IAN HUDSON: To actually create a company profile, you start with 'Join Now', and just by clicking on that, you'll be taken through a step-by-step process where you simply complete the fields. Now, at stage 4, there's an option to increase exposure by taking out a paid subscription. That's totally optional. What you'll get with the basic free option is you can create your company profile, thereby making yourself visible to the ICN consultants around the country, you can see all the opportunities that are being published on ICN Gateway, and you can submit expressions of interest, so it's well and truly worth going through the process of creating a good profile which is part of your presentation to the market, and some people would liken it to a resume.

DESCRIPTION: The screen returns to the two search field blocks. Ian interacts with the ‘Looking for work?’ block.

IAN HUDSON: OK. So if you're looking for work and you just want to scroll through everything that's available, you can click here, select your state, and go to 'Find Work'.

DESCRIPTION: Ian selects New South Wales in the state field. The ‘Find Work’ button goes through to a Search Results page, which has the search fields in a left-hand column, then a list of results in the main body of the page. The top of the results reads ‘Projects (53)’ and has a ‘See all’ button on the right-hand side.

IAN HUDSON: And you can see here, it's saying that there's 53 projects currently available. It shows the top three, and then if you want the rest, you can go to 'See all'. That will show you all of them.

DESCRIPTION: Ian clicks into the top result, which is titled ‘Inland Rail’. The page has the project name at the top, and in the top-right corner are left and right arrows and a 'Back to results' link. Below is core project information including location, value, status and owner, then the Project Details are underneath. On the right-hand side of the page is the project logo and Contact Details.

IAN HUDSON: Select any one, and then using this arrow here, you can scroll through them. So at the moment, there's 53. As I said, some of them have more work packages available than others, but there's always some information about the project, and then at the bottom, down here, this project has some documents.

DESCRIPTION: The page scrolls down past the Project Details to Associated Opportunities, where there are links to other projects, and Project Documents, which has links to attachments. At the bottom of the page is Work Packages, which lists work details and links to submit an EOI.

IAN HUDSON: It's got other associated opportunities, and down here is the list of work packages. There's only one there at the moment. And if you want to put in an expression of interest, you simply click on this box and answer the questions from there.

Hopefully you find that of interest. If we know you're there, you can hear about the opportunities and we can find you as you need to be found. The first step is create a company profile, so I recommend you do that now, and give us a call or communicate in some way if you wish to know more.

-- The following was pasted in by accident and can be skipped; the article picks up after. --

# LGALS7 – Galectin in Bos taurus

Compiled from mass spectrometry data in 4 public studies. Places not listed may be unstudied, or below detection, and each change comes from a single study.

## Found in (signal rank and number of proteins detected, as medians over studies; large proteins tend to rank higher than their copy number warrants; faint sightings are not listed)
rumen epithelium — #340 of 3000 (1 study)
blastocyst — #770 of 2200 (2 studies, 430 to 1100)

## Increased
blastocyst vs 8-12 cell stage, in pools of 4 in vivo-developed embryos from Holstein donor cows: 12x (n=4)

BEN LEES: Thank you, Ian. Now, we're going to hear from Deb Barwick from the NSW Indigenous Chamber of Commerce, is going to be talking about Procurement Ready.

DESCRIPTION: A white slide with the Business Connect logo appears. Title: Welcome to Business Connect. In the top-right corner of the slide is the New South Wales Indigenous Chamber of Commerce logo, which features a stylised red eagle soaring in front of a yellow sun. A woman in a striped shirt speaks to camera.

DEB BARWICK: Hi, my name's Deb Barwick. I'm a procurement specialist advisor for the NSW Indigenous Chamber of Commerce, contracted by the Business Connect program New South Wales.

DESCRIPTION: A slide appears onscreen beside Deb's video feed. The left side is titled: Small and Medium Enterprise and Regional Procurement Policy. Text: Increasing SME participation in supplying to government. A series of icons represent each of four aims: Supporting local businesses, start-ups and innovation in primary industries; Building SME capability to supply to government; Making supplying to government easy for SMEs; Listening to local businesses and measuring participation. The NSW Government is committed to supporting SMEs and local businesses to supply to government. The underlying principle of value for money is maintained in this policy. The right side is titled: Aboriginal Procurement Policy (APP). Text: Key objectives of the APP are to: support employment opportunities for Aboriginal people within Aboriginal owned businesses; support employment opportunities for Aboriginal people within non-Aboriginal owned businesses; support sustainable growth of Aboriginal owned businesses by driving demand via government procurement of goods and services.

DEB BARWICK: A key component of supporting small business, small to medium businesses in New South Wales, are the Small and Medium Enterprise and Regional Procurement Policy and the Aboriginal Procurement Policy. Both of these policies aim to provide SMEs with participation into supply chains of government.